The Mahabharata of Krishna-Dwaipayana Vyasa, Volume 3 eBook

This eBook from the Gutenberg Project consists of approximately 2,886 pages of information about The Mahabharata of Krishna-Dwaipayana Vyasa, Volume 3.
Satyaki, followed the Kurus.  The eldest uncle of Pritha’s son, O Bharata, accompanied by Gandhari, proceeded at the head of the train, upon a vehicle borne on the shoulders of men.  The other ladies of the Kuru household, as also Kunti and Krishna, all proceeded on excellent vehicles, headed by Vidura.  Behind followed a large number of cars and elephants decked with ornaments, and foot-soldiers and steeds.  His praises chanted by sweet-voiced panegyrists and bards, the king proceeded towards the city called after the elephant.  The progress, O mighty-armed one, of king Yudhishthira, became so beautiful that its like had never been on earth.  Teeming with healthy and cheerful men, thy busy hum of innumerable voices was heard there.  During the progress of Pritha’s son, the city and its streets were adorned with gay citizens (all of whom had come out for honouring the king).  The spot through which the king passed had been decked with festoons of flowers and innumerable banners.  The streets of the city were perfumed with incense.  The place was overlaid with powdered perfumes and flowers and fragrant plants, and hung over with garlands and wreaths.  New metallic jars, full of water to the brim, were kept at the door of every house, and bevies of beautiful maidens of the fairest complexion stood at the particular spots.  Accompanied by his friends, the son of Pandu, adored with sweet speeches, entered the city through its well-adorned gate.’”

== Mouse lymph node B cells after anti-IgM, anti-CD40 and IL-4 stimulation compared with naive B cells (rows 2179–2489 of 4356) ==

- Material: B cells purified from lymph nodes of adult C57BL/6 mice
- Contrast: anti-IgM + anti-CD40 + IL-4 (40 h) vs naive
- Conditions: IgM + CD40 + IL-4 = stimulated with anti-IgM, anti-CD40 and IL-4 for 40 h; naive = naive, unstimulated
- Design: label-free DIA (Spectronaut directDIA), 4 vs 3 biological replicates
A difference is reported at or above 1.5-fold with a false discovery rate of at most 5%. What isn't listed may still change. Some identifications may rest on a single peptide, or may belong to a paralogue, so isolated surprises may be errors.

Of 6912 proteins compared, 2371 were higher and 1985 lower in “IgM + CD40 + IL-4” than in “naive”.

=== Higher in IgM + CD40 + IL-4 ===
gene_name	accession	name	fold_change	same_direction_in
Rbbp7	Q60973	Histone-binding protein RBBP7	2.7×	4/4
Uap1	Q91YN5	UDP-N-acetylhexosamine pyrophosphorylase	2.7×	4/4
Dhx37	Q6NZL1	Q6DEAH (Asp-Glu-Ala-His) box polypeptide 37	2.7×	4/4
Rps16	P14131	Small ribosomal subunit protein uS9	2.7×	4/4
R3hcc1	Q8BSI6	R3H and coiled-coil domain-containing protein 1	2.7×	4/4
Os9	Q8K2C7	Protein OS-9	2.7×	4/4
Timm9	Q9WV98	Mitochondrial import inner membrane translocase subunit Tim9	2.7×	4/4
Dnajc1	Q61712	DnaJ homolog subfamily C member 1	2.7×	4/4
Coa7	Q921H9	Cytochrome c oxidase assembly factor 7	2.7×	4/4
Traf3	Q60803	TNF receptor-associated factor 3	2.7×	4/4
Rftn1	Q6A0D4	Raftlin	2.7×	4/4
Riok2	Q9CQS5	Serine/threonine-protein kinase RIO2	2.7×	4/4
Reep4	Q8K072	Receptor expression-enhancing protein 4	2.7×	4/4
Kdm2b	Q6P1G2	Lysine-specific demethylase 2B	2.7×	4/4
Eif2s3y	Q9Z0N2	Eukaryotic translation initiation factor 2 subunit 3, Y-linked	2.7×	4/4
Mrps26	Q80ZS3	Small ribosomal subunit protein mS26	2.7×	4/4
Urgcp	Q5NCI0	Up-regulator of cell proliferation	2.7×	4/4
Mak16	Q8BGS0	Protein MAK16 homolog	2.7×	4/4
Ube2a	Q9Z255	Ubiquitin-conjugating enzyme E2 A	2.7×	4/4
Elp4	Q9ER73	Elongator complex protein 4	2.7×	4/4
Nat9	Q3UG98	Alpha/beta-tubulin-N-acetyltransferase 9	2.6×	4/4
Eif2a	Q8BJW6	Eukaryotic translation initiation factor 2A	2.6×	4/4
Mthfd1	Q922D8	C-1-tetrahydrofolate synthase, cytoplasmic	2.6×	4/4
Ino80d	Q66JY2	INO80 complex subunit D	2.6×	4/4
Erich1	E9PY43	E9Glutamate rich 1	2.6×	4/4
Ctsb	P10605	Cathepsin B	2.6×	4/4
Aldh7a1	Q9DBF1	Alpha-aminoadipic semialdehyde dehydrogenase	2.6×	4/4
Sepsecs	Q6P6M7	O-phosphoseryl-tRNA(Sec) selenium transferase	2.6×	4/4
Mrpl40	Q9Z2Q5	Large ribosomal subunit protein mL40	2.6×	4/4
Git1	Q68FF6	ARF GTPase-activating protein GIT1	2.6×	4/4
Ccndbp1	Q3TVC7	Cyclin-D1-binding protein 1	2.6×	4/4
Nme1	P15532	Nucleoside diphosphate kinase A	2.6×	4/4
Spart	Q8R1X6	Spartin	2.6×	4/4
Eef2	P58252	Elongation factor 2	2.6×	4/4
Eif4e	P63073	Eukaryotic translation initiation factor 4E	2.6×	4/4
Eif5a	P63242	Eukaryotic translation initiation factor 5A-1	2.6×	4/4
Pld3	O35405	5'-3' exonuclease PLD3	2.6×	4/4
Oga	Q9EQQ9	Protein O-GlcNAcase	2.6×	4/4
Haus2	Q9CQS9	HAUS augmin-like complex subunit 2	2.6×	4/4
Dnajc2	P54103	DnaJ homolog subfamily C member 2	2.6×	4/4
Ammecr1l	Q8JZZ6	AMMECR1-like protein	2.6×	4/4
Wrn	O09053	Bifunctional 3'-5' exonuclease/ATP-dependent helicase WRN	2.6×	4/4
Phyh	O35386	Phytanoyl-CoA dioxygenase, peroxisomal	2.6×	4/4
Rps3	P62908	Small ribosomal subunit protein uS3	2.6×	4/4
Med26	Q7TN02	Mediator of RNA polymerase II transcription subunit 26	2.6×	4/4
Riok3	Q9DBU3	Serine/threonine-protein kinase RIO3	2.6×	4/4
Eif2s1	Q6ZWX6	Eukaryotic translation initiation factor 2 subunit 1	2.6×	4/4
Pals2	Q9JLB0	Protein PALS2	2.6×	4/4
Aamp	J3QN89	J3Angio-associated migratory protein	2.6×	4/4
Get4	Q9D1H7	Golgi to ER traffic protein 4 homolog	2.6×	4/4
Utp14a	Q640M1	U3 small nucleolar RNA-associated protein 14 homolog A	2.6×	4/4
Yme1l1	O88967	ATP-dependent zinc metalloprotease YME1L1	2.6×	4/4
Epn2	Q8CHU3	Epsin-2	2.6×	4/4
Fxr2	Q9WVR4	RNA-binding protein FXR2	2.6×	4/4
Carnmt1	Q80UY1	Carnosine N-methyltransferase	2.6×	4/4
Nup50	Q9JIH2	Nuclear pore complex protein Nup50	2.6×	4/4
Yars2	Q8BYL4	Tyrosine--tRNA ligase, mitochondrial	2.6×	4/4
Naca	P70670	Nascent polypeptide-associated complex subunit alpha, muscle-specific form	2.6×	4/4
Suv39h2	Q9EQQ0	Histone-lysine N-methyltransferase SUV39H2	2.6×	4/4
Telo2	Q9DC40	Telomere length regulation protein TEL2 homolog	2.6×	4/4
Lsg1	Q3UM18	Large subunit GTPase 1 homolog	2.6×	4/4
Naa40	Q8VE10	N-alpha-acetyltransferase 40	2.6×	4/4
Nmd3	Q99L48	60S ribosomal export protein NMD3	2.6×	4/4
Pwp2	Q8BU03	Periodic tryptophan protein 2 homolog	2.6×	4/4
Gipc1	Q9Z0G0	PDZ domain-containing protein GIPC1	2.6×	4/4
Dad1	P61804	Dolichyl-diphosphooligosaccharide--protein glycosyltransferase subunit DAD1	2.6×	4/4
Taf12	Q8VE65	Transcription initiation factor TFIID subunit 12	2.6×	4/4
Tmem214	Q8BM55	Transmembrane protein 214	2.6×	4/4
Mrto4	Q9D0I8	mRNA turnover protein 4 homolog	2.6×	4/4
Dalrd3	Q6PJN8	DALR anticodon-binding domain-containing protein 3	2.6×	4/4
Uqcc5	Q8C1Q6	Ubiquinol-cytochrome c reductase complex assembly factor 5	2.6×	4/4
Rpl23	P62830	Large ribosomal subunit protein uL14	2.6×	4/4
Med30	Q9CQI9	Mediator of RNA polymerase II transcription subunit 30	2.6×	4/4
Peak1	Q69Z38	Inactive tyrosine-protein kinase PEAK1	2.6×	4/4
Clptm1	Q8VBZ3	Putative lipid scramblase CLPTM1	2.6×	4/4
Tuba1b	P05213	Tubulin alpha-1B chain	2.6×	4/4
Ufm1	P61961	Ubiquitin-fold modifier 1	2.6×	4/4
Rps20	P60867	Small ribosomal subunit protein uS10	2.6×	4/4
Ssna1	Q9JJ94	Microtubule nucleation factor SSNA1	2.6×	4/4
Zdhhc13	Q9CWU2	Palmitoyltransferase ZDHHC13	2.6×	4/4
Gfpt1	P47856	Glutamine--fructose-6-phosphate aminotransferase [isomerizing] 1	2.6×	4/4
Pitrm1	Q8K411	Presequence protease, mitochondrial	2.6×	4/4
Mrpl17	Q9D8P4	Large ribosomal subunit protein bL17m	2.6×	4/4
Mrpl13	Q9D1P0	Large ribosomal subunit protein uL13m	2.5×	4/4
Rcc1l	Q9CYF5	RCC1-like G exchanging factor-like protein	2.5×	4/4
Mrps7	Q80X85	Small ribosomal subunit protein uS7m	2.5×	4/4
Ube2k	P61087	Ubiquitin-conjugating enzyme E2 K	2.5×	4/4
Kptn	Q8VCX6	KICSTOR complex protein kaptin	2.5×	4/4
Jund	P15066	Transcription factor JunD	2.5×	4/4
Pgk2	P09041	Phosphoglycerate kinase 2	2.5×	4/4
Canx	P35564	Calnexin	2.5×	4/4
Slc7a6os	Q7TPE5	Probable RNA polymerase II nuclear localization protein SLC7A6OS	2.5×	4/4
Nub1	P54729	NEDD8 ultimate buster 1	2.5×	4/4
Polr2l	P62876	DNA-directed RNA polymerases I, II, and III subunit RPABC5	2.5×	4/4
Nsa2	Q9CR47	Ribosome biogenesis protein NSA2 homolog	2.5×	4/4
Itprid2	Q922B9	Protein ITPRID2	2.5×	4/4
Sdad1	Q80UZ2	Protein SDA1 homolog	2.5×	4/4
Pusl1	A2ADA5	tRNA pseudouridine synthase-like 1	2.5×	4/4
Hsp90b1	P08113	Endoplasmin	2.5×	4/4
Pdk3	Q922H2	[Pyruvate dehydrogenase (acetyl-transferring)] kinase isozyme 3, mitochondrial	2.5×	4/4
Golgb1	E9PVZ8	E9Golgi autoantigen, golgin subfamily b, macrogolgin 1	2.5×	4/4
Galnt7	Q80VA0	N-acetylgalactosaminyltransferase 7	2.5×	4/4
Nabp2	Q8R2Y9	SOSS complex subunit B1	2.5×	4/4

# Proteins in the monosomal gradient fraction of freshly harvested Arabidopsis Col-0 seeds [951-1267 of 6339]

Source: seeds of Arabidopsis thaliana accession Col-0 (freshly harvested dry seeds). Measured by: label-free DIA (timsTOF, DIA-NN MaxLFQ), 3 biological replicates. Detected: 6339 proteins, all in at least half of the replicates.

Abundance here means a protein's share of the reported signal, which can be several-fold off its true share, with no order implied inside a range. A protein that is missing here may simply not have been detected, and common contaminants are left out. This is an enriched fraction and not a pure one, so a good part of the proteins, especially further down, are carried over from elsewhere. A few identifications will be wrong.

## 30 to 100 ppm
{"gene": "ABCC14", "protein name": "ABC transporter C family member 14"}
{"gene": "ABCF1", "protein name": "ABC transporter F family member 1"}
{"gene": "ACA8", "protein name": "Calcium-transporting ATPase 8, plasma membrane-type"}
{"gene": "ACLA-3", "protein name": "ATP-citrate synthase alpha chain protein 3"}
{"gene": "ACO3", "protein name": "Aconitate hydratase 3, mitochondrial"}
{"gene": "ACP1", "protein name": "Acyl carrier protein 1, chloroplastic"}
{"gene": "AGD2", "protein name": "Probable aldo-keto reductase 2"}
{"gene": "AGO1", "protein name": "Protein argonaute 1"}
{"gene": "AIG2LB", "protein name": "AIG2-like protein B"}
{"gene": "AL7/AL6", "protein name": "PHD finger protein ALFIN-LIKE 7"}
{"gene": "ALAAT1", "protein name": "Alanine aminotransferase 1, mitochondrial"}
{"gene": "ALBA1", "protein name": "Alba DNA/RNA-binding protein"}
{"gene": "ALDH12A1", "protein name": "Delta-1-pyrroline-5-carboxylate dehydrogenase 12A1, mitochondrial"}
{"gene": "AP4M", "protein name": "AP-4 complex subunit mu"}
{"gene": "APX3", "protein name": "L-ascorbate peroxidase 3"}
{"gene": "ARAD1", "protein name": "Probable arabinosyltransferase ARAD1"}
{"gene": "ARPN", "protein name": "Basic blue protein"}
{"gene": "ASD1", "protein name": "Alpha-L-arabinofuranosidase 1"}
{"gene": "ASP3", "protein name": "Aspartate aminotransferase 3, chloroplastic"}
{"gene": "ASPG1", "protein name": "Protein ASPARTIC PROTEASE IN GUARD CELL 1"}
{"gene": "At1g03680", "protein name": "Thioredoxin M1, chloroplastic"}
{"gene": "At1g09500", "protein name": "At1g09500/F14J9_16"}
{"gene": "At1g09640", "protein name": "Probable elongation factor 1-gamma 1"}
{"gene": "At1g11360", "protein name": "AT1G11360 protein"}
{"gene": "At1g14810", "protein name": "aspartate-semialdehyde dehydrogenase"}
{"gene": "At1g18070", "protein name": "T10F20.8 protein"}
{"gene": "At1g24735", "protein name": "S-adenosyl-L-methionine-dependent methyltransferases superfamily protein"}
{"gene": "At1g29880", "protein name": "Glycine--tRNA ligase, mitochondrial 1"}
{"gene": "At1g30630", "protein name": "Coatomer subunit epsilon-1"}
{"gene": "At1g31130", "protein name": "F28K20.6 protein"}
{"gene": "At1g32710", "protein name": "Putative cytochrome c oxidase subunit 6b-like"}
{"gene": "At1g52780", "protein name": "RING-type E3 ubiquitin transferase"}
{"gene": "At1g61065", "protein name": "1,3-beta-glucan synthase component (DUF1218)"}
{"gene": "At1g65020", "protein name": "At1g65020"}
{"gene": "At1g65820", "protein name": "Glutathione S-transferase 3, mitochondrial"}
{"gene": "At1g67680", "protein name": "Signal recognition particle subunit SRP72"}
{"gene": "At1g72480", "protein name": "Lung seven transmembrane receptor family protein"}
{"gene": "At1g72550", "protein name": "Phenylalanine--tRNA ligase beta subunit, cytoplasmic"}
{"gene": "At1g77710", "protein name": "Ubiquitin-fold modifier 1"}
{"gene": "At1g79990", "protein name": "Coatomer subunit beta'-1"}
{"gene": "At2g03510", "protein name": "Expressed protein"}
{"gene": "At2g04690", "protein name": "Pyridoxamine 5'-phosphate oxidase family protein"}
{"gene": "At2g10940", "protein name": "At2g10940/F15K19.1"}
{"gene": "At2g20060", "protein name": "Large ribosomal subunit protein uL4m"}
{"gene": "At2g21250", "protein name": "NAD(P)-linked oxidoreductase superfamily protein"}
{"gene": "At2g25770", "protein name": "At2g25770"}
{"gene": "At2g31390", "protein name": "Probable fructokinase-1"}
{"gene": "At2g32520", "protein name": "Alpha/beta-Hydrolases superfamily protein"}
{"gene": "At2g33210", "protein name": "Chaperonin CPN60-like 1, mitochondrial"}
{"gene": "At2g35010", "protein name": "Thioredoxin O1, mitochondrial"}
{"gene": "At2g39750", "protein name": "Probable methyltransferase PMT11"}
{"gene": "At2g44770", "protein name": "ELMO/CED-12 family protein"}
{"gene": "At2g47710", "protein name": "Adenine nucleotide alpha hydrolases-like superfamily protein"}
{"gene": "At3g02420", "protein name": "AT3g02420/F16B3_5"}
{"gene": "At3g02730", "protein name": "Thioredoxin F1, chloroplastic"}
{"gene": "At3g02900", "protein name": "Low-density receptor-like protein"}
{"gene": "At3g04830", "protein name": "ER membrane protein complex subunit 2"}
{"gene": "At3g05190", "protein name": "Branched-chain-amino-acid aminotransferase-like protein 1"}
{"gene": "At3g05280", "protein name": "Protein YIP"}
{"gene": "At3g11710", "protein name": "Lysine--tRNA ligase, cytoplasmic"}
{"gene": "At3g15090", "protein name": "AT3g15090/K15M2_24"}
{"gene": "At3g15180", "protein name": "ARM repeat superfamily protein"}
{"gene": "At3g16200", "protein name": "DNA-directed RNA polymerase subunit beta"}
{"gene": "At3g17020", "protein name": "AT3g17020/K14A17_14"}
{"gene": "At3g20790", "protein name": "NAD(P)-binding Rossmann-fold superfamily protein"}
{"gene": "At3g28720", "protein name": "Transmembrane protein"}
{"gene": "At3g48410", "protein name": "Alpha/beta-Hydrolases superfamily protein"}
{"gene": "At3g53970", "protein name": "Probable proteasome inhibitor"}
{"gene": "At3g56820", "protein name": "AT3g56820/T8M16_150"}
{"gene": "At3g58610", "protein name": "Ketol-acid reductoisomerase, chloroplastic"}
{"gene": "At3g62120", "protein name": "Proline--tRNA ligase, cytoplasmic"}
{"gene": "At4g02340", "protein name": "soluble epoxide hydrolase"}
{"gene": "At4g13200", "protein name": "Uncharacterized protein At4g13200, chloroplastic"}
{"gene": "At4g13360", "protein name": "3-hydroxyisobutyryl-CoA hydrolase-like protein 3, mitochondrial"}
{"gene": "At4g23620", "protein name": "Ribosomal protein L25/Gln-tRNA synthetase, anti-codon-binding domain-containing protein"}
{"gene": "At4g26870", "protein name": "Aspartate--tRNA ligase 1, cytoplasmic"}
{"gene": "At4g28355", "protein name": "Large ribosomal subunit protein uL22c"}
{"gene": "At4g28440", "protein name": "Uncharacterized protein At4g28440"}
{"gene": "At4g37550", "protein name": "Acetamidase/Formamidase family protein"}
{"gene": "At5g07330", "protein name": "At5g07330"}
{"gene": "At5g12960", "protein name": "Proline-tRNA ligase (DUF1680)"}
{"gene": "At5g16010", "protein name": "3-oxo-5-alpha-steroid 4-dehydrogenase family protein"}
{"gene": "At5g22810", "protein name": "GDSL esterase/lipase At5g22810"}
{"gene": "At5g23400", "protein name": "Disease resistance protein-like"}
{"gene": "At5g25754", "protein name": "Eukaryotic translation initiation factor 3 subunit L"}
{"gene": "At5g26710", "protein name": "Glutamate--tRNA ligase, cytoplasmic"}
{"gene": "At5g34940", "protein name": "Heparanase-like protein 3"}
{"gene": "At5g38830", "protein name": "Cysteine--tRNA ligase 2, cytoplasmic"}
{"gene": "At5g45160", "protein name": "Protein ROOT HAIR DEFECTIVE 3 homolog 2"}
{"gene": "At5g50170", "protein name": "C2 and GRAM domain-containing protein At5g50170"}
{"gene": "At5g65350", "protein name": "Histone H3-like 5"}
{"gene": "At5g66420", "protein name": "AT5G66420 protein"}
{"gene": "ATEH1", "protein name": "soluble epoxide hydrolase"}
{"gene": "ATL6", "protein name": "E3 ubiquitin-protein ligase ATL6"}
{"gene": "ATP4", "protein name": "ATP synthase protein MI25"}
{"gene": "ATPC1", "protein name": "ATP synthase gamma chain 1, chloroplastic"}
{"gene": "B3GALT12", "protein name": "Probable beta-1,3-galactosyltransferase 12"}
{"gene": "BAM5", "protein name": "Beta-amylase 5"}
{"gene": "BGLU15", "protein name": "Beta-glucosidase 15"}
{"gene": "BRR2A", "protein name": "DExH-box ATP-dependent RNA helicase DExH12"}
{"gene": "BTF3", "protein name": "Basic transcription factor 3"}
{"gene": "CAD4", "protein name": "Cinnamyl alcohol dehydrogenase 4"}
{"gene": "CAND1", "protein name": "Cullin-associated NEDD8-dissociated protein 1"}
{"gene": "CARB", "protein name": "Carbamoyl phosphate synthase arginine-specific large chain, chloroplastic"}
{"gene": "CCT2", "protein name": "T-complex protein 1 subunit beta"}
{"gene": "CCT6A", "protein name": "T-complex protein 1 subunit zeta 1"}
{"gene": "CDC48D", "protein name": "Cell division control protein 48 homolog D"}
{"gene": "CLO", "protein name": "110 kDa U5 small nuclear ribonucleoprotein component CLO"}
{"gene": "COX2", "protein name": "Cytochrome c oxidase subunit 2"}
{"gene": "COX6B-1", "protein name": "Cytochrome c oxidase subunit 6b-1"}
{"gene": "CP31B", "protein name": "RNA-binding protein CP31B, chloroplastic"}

“Vaisampayana said, ’At the time the Parthas entered the city, thousands upon thousands of the citizens came out to behold the sight.  The well-adorned squares and streets, with crowd swelling at each moment looked beautiful like the ocean swelling at the rise of the moon.  The large mansions that stood on the street-sides, decked with every ornament and full of ladies, seemed to shake, O Bharata, with their weight.  With soft and modest voices they uttered the praises of Yudhishthira, of Bhima and Arjuna, and of the two sons of Madri.  And they said, ’Worthy of all praise art thou.  O blessed princess of Panchala, that waitest by the side of those foremost of men even like Gautami by the side of the (seven) Rishis.  Thy acts and vows have borne their fruits, O lady!’ In this strain, O monarch, the ladies praised the princess Krishna.  In consequence of those praises, O Bharata, and their speeches with one another, and the shouts of joy (uttered by the men’ ), the city became filled with a loud uproar.  Having passed through the streets with such behaviour as befitted him, Yudhishthira then entered the beautiful palace (of the Kurus) adorned with every ornament.  The people belonging to the city and the provinces, approaching the palace, uttered speeches that were agreeable to his ears, ’By good luck, O foremost of kings, thou hast vanquished thy enemies, O slayer of foes!  By good luck, thou hast recovered thy kingdom through virtue and prowess.  Be, O foremost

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The Mahabharata of Krishna-Dwaipayana Vyasa, Volume 3 from Project Gutenberg. Public domain.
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